Universal Everything   Tai Chi

Tai Chi
5 digital costumes in a synchronised performance

An exploration into the limits of abstract representation, this series of motion studies, commissioned by FRAMED* digital art gallery in Japan, explores the fundamentals of the human form.

Working with a Tai Chi dancer and using motion capture and 3D modelling technologies, Universal Everything create fragmented digital sculptures that maintain the suggestion of the human body while distilling it to its simplest forms.

The dancer’s gestures give life to the form, so that even in its most abstract state, it’s possible to locate the human under the mask of technology. The five digital costumes designed by Universal Everything explore a variety of textures and techniques, drawing on architectural influences, randomised drawing, laser beams, glass sculpture and ceramics.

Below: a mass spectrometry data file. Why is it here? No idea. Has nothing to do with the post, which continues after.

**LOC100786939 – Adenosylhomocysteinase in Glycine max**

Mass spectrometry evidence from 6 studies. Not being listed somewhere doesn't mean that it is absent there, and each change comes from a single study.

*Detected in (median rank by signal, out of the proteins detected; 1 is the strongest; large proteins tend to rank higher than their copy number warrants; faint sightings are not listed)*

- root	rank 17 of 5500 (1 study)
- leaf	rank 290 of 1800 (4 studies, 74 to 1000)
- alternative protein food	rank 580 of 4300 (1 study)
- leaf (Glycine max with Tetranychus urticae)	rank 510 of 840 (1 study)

Creative Director: Matt Pyke
Animator: Chris Perry
Sound Designer: Simon Pyke


‘Where digital art often operates at its most jaw-dropping is in its ability to recreate phenomena which one would instinctively assume was too rooted in the messy complexities of the real world to be mimicked. Human movement falls into that category and motion capture has allowed for some truly stunning renderings of bodily form – but they don’t come much better than this.’ – Rob Alderson, It’s Nice That

Fast Company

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Tags: Art  Film  Japan  Motion capture